Weed-killer tied to cancer found in kids' foods

Cereal killers Monsanto weedkiller that can ‘probably’ cause cancer found in children’s breakfasts

Cereal killers Monsanto weedkiller that can ‘probably’ cause cancer found in children’s breakfasts

The Environmental Working Group (EWG) published its findings that claim several popular oat cereals, oatmeal, granola and snack bars contained the poison used in the weed-killing product.

The EWG report comes days after a California jury awarded almost $300 million to a man who claimed Roundup gave him lymphoma.

Lab tests conducted by the left-leaning Environmental Working Group (EWG), a nonprofit advocacy group that specializes in toxic chemicals and corporate accountability, indicated nearly three-fourths of the 45 food products tested detected high levels of glyphosate, which has been identified as a "probable carcinogen" by the World Health Organization in 2015.

A new study by an advocacy group claims to have discovered "hefty" amounts of a key ingredient of a weed killer in popular oat-based products, but experts say the ingredient is not as risky as suggested and parents shouldn't rush to toss out their children's cereal. Producing healthy, wholesome food is Quaker's number one priority, and we've been doing that for more than 140 years.

The active chemical in Roundup, glyphosate, was classified "probably carcinogenic" in 2015 by the World Health Organisation, a finding that has been subject to scrutiny and lobbying. Glyphosate has a more than 40-year history of safe use.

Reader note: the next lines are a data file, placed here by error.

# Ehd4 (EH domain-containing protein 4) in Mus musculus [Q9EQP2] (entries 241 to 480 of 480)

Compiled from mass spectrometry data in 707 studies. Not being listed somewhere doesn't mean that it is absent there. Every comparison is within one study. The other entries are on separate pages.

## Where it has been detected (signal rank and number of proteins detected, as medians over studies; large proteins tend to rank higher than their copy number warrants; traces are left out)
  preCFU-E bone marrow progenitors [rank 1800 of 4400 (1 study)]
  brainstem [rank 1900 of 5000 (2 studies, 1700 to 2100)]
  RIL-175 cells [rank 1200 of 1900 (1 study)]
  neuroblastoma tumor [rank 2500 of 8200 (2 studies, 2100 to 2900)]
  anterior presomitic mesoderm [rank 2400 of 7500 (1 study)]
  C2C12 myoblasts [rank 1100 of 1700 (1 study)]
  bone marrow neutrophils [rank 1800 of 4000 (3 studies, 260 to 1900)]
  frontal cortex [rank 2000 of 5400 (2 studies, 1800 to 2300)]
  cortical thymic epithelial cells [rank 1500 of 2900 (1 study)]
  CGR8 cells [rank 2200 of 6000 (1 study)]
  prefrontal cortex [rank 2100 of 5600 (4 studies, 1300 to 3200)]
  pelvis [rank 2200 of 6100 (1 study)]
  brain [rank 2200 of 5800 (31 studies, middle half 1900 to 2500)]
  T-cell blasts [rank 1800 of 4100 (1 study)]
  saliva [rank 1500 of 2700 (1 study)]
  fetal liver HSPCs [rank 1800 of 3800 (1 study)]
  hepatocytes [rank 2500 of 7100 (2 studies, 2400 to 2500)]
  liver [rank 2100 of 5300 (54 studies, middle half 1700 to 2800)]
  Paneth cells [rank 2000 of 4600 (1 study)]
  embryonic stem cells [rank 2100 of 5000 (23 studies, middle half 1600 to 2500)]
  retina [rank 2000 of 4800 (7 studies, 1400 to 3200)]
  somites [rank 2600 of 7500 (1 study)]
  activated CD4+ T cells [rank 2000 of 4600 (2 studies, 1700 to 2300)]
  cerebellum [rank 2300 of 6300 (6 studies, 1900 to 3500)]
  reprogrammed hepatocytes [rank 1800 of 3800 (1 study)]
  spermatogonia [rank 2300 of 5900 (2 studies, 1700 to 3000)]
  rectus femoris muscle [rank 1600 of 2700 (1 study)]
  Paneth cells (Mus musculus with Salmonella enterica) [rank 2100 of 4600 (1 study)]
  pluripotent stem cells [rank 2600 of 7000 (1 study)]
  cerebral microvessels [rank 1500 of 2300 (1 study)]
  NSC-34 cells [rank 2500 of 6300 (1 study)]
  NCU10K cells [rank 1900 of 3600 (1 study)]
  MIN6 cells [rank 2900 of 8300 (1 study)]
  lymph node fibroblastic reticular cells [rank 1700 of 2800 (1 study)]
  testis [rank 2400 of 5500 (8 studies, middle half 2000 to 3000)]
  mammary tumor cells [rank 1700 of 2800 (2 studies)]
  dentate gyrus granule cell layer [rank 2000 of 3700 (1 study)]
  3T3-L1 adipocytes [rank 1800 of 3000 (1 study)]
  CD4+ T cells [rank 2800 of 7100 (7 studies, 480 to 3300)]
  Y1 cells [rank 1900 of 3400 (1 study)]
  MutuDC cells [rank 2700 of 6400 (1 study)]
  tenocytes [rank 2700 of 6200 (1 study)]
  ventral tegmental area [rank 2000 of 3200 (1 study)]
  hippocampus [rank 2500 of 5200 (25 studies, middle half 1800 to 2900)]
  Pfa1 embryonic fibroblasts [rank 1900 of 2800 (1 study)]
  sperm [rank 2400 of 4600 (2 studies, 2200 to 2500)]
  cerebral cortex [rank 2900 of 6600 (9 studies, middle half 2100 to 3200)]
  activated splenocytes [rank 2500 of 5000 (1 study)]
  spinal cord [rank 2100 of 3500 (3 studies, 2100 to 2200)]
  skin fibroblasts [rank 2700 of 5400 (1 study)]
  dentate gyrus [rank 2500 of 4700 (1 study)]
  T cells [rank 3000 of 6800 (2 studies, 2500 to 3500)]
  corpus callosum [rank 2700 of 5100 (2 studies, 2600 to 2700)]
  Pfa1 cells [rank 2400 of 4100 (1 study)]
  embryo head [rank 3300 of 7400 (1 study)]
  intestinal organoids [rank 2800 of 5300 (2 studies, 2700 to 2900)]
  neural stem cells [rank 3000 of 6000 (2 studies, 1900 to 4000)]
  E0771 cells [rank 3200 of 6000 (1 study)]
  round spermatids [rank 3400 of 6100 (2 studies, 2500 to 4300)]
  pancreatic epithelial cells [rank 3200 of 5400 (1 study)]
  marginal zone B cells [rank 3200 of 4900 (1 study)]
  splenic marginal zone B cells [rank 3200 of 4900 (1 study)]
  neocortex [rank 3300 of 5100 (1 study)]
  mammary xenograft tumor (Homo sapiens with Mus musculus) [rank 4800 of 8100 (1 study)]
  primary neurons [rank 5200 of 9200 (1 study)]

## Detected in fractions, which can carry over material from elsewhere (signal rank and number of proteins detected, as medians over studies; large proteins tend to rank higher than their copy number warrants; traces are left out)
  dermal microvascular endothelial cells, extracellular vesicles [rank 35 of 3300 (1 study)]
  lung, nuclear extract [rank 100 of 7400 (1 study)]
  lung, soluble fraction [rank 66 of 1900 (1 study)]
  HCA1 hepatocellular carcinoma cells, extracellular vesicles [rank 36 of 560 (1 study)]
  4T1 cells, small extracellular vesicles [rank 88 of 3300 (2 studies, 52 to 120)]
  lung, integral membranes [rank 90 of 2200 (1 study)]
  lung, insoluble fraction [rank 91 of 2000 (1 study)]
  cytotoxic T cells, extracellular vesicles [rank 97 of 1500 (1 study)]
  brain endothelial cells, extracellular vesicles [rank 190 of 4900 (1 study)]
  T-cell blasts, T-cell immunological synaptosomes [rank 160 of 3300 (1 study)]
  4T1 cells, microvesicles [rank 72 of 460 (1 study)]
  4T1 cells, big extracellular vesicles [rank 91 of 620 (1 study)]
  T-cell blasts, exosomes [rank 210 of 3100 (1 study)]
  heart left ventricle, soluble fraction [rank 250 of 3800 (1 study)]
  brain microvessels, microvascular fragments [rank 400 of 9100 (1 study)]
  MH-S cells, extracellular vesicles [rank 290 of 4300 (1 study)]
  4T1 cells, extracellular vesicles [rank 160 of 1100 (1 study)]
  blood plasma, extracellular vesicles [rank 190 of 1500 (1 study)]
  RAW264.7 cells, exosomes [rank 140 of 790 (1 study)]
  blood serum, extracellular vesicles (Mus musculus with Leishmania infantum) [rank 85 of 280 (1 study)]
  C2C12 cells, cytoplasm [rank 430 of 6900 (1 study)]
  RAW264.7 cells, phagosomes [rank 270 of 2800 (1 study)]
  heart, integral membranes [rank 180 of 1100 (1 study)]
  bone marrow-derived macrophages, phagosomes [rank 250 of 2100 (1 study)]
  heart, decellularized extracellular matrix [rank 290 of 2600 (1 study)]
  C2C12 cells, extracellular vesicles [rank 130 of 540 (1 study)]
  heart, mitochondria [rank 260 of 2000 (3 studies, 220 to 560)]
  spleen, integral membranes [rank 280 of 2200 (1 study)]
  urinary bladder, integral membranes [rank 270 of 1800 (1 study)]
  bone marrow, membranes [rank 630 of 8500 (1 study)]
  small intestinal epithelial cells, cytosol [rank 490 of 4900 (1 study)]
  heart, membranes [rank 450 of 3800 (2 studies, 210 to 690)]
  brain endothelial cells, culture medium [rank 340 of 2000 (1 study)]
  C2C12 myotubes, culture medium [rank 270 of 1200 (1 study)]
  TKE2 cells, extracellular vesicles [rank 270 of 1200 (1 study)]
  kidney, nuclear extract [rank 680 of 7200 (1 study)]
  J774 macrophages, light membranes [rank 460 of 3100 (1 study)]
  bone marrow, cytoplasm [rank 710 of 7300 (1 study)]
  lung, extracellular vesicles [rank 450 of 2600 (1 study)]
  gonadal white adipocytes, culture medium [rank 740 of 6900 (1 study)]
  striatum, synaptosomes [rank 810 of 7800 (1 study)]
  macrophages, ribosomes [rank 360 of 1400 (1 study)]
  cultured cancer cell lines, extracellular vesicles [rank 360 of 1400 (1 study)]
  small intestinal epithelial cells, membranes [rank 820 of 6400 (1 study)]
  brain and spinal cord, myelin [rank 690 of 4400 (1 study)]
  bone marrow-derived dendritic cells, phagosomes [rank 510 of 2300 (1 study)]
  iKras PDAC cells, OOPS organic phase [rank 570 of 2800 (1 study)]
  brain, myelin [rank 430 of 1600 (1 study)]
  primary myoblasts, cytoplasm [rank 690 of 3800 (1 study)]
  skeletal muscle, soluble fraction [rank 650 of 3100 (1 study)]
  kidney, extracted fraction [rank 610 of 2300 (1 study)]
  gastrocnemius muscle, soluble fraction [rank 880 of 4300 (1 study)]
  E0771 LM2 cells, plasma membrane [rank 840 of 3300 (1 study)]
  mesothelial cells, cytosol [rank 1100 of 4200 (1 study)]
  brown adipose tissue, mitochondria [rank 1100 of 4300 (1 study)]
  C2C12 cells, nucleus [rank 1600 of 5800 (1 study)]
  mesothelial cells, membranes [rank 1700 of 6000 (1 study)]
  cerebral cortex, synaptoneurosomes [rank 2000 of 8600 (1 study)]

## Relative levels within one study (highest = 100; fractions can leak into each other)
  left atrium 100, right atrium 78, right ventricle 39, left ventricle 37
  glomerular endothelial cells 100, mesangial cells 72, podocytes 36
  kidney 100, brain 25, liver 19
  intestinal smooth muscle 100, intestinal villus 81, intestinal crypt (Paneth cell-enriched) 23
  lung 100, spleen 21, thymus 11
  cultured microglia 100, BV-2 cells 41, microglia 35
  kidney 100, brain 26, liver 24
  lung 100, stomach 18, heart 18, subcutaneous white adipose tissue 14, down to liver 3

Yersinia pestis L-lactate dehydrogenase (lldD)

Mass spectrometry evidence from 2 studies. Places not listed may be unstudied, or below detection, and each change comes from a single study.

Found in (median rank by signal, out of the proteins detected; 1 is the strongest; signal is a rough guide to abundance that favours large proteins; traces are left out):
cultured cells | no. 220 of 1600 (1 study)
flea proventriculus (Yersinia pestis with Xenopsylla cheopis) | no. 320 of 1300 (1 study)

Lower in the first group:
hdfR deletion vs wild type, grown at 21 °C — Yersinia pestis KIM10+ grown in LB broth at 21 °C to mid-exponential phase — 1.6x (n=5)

Unfortunately, we have no idea if a product needs to be recalled or is unsafe for consumption if we're not informed. EWG's Faber is skeptical of EPA's glyphosate limits.

The highest levels of glyphosate were detected in two samples of Quaker Old Fashioned Oats, and the company was quick to defend themselves in a statement.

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Quaker responded to the news in a statement to Fortune.

Just because a pesticide level is legal in food doesn't mean that level is safe.

The environmental group said it chose to add a tenfold "margin of safety". In the U.S., the Environmental Protection Agency (EPA) labeled glyphosate a carcinogen in 1985, but reversed its position in 1991. In the USA, the Environmental Protection Agency (EPA) labeled glyphosate a carcinogen in 1985, but reversed its position in 1991. He said developmental studies are still needed to show how glyphosate will effect children and infants later in life. Quaker does not add glyphosate during any part of the milling process.

"Australian farmers can continue to use glyphosate in accordance with the instructions of the label, knowing it is safe to do so".

Scott Partridge, a vice president at Monsanto, the company that developed the herbicide and turned it into a popular weedkiller, told The New York Times he doesn't think it causes cancer. Once the oats are transported to us, we put them through our rigorous process that thoroughly cleanses them (de-hulled, cleaned, roasted and flaked).

"I would eat Cheerios before and after that announcement", Gould said.

"Today's decision does not change the fact that more than 800 scientific studies and reviews - and conclusions by the US Environmental Protection Agency, the US National Institutes of Health and regulatory authorities around the world - support the fact that glyphosate does not cause cancer, and did not cause Mr Johnson's cancer".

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